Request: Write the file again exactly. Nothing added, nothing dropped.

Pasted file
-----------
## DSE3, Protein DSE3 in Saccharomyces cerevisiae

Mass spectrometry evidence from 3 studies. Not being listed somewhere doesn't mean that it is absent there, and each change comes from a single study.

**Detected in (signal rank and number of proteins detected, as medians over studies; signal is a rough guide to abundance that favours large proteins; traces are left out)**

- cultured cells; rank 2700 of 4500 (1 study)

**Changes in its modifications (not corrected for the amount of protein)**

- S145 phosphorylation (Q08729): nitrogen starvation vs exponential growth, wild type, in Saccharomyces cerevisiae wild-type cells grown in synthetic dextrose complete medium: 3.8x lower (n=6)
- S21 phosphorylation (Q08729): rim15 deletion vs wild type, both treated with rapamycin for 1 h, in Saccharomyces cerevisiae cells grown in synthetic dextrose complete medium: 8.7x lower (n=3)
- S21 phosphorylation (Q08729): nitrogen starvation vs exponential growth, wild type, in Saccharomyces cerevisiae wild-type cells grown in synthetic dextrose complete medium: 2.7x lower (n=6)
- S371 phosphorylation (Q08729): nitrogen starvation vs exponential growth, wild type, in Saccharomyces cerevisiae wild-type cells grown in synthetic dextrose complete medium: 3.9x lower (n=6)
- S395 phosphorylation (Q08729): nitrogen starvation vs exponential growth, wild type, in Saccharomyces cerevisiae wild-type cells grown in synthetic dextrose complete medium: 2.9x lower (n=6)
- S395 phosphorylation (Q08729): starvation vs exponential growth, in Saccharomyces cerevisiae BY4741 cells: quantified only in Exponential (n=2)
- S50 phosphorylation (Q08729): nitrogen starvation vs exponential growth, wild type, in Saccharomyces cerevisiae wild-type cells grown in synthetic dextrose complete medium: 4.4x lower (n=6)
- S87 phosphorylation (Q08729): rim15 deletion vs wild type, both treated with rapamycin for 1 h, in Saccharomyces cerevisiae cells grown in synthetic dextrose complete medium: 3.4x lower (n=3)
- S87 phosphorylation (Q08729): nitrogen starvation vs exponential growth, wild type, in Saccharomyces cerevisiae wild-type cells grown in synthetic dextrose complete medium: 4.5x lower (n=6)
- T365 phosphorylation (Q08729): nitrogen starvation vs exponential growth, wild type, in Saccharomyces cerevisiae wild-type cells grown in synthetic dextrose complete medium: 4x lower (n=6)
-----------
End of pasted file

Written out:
## DSE3, Protein DSE3 in Saccharomyces cerevisiae

Mass spectrometry evidence from 3 studies. Not being listed somewhere doesn't mean that it is absent there, and each change comes from a single study.

**Detected in (signal rank and number of proteins detected, as medians over studies; signal is a rough guide to abundance that favours large proteins; traces are left out)**

- cultured cells; rank 2700 of 4500 (1 study)

**Changes in its modifications (not corrected for the amount of protein)**

- S145 phosphorylation (Q08729): nitrogen starvation vs exponential growth, wild type, in Saccharomyces cerevisiae wild-type cells grown in synthetic dextrose complete medium: 3.8x lower (n=6)
- S21 phosphorylation (Q08729): rim15 deletion vs wild type, both treated with rapamycin for 1 h, in Saccharomyces cerevisiae cells grown in synthetic dextrose complete medium: 8.7x lower (n=3)
- S21 phosphorylation (Q08729): nitrogen starvation vs exponential growth, wild type, in Saccharomyces cerevisiae wild-type cells grown in synthetic dextrose complete medium: 2.7x lower (n=6)
- S371 phosphorylation (Q08729): nitrogen starvation vs exponential growth, wild type, in Saccharomyces cerevisiae wild-type cells grown in synthetic dextrose complete medium: 3.9x lower (n=6)
- S395 phosphorylation (Q08729): nitrogen starvation vs exponential growth, wild type, in Saccharomyces cerevisiae wild-type cells grown in synthetic dextrose complete medium: 2.9x lower (n=6)
- S395 phosphorylation (Q08729): starvation vs exponential growth, in Saccharomyces cerevisiae BY4741 cells: quantified only in Exponential (n=2)
- S50 phosphorylation (Q08729): nitrogen starvation vs exponential growth, wild type, in Saccharomyces cerevisiae wild-type cells grown in synthetic dextrose complete medium: 4.4x lower (n=6)
- S87 phosphorylation (Q08729): rim15 deletion vs wild type, both treated with rapamycin for 1 h, in Saccharomyces cerevisiae cells grown in synthetic dextrose complete medium: 3.4x lower (n=3)
- S87 phosphorylation (Q08729): nitrogen starvation vs exponential growth, wild type, in Saccharomyces cerevisiae wild-type cells grown in synthetic dextrose complete medium: 4.5x lower (n=6)
- T365 phosphorylation (Q08729): nitrogen starvation vs exponential growth, wild type, in Saccharomyces cerevisiae wild-type cells grown in synthetic dextrose complete medium: 4x lower (n=6)